Can You Tell Which Of These Job Interview Questions Are Illegal?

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By Aaron Taube

Job interviews are stressful and difficult, even when employers are following the law.

But many seemingly innocuous and common interview questions, like "Do you have any kids?" can be illegal or put you at risk of being discriminated against.

While every state has different laws regarding job interviews - some specifically prohibit certain questions, while others merely prohibit discrimination based on their answers - it's important to be on your toes and know what employers can and can't do.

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Can You Tell Which Of These Job Interview Questions Are Illegal?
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Can You Tell Which Of These Job Interview Questions Are Illegal?

A) Always illegal.

B) Could be illegal.

C) Never illegal.

Some states prohibit employers from asking about applicants' criminal history unless the crime is directly related to the job they are interviewing for.

A) Always illegal.

B) Could be illegal.

C) Never illegal.

Some states, like New York, explicitly ban questions about marital status during the interview process. In states where the question is not explicitly prohibited, the Equal Employment Opportunity Commission, which brings lawsuits against employers on behalf of workers, still advises against it because marital status is often used to discriminate against female employees, which violates the Civil Rights Act of 1964.

A) Always illegal.

B) Could be illegal.

C) Never illegal.

Knowing what languages a candidate is proficient in is useful information for just about any job.

Where employers can go wrong is by asking what a person's first language is, which can be construed as asking their nation of origin.

A) Always illegal.

B) Could be illegal.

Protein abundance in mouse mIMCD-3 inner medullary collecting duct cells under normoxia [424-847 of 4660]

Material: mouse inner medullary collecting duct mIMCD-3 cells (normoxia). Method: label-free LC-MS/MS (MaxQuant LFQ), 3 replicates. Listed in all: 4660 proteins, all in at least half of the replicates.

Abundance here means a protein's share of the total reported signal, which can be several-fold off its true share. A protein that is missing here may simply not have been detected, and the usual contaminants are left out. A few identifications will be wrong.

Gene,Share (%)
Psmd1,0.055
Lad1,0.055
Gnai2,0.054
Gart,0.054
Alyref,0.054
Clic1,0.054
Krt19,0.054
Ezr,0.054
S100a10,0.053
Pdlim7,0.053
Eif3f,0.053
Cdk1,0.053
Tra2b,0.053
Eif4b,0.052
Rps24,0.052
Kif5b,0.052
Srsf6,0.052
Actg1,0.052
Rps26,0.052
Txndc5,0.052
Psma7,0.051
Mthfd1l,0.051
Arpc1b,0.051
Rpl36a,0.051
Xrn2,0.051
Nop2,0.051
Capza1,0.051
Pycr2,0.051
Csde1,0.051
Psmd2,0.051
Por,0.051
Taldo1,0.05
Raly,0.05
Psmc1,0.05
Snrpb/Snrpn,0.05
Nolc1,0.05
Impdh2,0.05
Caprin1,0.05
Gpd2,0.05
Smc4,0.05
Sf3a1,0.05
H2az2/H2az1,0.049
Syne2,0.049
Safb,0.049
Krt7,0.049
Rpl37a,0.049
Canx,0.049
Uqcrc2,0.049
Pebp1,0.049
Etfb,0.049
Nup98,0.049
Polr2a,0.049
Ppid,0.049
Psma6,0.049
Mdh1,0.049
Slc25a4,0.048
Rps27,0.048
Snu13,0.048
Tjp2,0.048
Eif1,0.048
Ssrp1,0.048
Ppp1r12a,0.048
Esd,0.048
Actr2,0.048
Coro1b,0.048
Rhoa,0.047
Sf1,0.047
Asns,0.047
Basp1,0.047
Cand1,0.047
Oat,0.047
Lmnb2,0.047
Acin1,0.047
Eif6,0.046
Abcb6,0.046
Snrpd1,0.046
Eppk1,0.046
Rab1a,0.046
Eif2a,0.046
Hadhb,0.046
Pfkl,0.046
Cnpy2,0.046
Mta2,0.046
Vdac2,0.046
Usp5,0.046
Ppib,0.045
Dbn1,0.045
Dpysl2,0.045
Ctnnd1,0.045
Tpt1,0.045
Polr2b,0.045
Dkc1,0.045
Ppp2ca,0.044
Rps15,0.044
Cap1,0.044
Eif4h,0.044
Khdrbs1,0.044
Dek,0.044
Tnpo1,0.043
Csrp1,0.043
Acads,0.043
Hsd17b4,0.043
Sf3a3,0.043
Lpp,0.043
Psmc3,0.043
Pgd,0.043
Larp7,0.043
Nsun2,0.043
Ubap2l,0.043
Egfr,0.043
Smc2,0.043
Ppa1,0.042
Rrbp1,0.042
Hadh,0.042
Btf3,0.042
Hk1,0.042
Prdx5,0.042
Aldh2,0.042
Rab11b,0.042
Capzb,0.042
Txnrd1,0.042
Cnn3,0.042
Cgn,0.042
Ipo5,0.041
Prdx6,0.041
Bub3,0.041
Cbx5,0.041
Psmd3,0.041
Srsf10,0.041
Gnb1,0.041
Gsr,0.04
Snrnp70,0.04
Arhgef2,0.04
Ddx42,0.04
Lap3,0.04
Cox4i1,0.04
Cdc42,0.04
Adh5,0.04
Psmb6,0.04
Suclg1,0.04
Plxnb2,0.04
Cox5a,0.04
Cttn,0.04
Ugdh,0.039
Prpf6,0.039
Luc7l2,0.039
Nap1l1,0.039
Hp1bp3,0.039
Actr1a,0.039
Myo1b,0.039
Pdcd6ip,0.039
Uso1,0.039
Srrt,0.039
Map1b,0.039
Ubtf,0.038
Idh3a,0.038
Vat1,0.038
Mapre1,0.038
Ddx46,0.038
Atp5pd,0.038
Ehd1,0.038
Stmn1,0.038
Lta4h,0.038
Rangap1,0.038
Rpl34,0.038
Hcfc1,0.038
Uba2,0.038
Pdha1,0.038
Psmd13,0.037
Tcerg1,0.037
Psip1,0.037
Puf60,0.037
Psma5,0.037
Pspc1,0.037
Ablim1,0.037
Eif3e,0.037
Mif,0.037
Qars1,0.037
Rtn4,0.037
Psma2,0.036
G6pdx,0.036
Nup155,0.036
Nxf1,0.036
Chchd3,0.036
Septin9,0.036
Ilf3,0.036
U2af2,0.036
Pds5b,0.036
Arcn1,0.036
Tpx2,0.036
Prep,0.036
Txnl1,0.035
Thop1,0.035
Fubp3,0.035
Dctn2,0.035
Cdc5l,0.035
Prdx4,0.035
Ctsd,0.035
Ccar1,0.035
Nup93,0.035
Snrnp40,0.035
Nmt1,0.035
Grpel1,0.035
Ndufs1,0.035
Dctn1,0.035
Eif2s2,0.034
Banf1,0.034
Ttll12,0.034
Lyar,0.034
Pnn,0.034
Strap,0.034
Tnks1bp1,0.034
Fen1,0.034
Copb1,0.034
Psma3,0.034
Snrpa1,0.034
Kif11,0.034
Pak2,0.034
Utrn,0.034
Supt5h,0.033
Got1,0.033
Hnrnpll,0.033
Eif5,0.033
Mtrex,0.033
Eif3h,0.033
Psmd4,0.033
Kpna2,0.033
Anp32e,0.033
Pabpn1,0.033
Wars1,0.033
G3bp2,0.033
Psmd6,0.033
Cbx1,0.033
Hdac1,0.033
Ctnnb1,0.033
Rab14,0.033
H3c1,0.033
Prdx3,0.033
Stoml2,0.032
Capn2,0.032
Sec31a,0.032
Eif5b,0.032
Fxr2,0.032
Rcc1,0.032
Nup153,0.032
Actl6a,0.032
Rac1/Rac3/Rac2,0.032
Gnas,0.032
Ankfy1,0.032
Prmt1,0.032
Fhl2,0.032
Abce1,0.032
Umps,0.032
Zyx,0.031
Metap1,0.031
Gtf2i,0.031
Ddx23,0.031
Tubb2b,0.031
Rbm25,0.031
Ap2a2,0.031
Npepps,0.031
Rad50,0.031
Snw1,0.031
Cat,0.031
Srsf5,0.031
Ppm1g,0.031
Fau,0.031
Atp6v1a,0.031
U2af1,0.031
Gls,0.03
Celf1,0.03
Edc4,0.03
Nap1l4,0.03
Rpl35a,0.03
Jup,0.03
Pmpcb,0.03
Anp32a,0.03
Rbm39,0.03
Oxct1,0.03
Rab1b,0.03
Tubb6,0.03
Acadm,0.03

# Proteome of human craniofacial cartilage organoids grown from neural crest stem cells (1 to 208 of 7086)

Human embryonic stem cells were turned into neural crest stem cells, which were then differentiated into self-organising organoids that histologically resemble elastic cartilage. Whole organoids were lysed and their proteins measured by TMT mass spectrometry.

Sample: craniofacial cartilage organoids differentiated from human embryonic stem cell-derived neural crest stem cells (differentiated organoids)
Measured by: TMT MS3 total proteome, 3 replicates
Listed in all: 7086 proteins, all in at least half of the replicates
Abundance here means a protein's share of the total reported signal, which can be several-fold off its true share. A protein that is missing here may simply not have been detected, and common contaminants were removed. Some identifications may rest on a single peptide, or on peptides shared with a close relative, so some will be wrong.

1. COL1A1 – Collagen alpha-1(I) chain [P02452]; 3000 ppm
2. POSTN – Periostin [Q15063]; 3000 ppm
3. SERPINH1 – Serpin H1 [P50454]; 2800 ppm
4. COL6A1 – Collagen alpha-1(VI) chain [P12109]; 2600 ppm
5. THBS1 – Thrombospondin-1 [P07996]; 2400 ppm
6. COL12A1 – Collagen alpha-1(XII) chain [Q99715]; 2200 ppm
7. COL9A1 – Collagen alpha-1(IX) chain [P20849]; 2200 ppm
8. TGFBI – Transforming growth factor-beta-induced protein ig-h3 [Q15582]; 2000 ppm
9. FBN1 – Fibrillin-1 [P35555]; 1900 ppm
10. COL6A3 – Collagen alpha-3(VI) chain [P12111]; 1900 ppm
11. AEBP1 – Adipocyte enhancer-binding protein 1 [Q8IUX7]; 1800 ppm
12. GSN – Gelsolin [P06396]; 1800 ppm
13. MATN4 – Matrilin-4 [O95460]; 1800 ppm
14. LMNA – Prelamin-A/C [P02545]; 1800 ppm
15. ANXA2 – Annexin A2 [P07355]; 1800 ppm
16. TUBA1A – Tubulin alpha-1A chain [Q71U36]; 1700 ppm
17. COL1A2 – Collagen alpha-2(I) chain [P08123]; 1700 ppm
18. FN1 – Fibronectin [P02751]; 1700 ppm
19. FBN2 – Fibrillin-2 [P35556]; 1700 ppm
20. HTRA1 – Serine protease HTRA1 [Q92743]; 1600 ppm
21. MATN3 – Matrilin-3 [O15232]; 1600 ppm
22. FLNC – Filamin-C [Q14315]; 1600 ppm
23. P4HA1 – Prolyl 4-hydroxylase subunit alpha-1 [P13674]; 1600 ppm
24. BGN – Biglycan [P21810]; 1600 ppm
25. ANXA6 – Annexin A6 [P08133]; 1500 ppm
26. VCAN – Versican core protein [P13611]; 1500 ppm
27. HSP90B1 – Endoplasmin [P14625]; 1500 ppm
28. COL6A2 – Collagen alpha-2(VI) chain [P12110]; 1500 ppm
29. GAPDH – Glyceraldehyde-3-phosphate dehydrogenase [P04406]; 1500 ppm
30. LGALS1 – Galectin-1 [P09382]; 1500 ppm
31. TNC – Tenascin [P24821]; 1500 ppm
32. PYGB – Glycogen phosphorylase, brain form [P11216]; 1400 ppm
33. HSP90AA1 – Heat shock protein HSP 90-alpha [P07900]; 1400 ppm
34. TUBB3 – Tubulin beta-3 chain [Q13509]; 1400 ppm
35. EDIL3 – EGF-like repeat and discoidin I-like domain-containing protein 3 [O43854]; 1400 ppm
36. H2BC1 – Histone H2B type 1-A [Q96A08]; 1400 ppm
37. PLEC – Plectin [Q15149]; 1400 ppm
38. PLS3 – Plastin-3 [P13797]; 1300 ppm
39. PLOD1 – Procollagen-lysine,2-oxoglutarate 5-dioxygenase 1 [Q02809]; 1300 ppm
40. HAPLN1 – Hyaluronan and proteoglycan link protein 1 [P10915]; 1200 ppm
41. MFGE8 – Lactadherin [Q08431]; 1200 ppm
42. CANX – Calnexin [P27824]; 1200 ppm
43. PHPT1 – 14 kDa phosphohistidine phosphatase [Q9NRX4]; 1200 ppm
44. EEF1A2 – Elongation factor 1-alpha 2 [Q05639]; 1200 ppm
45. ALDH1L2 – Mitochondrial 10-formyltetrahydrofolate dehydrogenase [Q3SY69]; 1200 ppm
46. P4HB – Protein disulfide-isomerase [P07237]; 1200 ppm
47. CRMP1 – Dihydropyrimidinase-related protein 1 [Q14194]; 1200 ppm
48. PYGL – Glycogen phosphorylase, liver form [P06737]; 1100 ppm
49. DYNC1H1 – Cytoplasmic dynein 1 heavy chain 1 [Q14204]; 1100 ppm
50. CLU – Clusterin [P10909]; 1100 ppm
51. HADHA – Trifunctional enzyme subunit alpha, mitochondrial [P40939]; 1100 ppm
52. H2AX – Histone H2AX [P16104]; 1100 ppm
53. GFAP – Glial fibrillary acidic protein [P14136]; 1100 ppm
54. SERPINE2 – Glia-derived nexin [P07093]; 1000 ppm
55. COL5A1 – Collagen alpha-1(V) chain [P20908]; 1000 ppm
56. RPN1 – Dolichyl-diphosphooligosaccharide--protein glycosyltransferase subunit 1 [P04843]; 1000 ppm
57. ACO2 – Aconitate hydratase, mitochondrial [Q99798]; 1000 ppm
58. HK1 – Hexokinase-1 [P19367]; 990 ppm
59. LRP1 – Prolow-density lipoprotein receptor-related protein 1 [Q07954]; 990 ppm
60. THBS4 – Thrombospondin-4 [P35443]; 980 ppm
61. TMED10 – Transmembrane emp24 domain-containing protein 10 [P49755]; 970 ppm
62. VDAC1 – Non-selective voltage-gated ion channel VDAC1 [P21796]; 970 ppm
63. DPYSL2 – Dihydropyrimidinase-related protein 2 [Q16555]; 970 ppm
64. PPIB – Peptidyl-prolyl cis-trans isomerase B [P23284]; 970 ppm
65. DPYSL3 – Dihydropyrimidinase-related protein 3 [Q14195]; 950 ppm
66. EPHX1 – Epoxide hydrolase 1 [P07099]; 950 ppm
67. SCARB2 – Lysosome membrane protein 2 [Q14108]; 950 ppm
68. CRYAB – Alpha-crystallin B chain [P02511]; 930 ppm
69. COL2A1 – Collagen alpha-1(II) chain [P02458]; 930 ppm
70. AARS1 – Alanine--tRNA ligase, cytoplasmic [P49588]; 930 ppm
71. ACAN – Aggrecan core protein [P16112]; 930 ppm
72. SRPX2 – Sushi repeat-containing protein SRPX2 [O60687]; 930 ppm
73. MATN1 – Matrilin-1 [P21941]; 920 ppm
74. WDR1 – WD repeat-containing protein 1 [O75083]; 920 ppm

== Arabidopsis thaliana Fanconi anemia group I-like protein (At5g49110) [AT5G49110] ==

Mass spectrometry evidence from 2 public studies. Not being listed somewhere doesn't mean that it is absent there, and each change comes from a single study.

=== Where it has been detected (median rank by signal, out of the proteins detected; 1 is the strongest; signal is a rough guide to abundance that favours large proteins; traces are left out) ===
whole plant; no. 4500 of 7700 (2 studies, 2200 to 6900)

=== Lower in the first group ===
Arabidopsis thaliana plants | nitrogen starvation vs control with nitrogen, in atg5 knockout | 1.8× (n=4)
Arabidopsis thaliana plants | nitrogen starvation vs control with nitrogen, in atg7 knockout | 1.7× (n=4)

C) Never illegal.

Some states outlaw this question completely. In others, it can get employers in hot water because religious discrimination is illegal across the U.S.

The federal government doesn't specifically forbid questions about religion, but those questions could be used as evidence of intent to discriminate, according to the Equal Employment Opportunity Commission.

A) Always illegal.

B) Could be illegal.

C) Never illegal.

While it varies state to state whether you can ask this question, doing so could be conceived as being another way of asking about someone's nationality. And discriminating based on nationality is illegal under the Civil Rights Act of 1964.

A) Always illegal.

B) Could be illegal.

C) Never illegal.

Asking about alcohol is tricky. The Equal Employment Opportunity Commission says that it is okay to simply ask whether a person drinks alcohol.

However, asking a question about alcohol that is likely to reveal whether someone is an alcoholic, like, "How often do you drink?" and "Have you ever attended an alcohol abuse class?" could show that the employer is discriminating against alcoholics.

Doing so would be a violation of the Americans with Disabilities Act, which classifies alcoholism as a disability.

A) Always illegal.

B) Could be illegal.

C) Never illegal.

Some states ban this question outright.

In states that do not explicitly ban asking applicants about their age, the federal Age Discrimination in Employment Act prohibits employers from age-based discrimination toward anyone over the age of 40. And asking about someone's age can give the impression of discrimination.

A better question to ask is how long someone has been in a particular job or industry.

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